A beautiful Victorian church with a stunning chancel designed by the renowned architect William Butterfield (who designed Keble College, Oxford) under the initiative of the rector John Horatio Nelson, nephew of Admiral Nelson.
This is the case with Newbury's large and lavish parish church, built between 1509 and 1533 in the Perpendicular style.
The donor was John Smallwood (also known as Jack O'Newbury and John of Winchcombe), a fabulously rich merchant who made his money in the woollen cloth trade. John, who is buried in the church, did not see it finished, as he died in 1519, but his intials, 'JS' , can be seen on the roof bosses and elsewhere in the church. His son inherited his father's wealth and lived to see the church completed.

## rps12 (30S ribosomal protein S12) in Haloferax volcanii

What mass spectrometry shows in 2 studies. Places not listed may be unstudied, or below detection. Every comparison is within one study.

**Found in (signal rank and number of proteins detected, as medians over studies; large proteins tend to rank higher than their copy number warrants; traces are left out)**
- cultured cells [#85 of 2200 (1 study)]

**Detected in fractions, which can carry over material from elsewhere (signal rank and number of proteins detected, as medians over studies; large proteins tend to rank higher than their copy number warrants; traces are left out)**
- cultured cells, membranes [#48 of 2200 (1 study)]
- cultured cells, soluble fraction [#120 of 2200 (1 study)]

During the Civil War of the 1640s, Parliamentary troops took the church over and used it as a stable, prison and hospital, and as well as despoiling it in that way, also physically destroyed much that they considered to be 'popish'.
The church was restored in late Victorian times, and the stained glass which makes the church so gloomy was installed after the restoration.
Among the interesting things inside is a fine Jacobean pulpit dated 1607. The reredos was made by Sir Ninian Comper in the 20th century.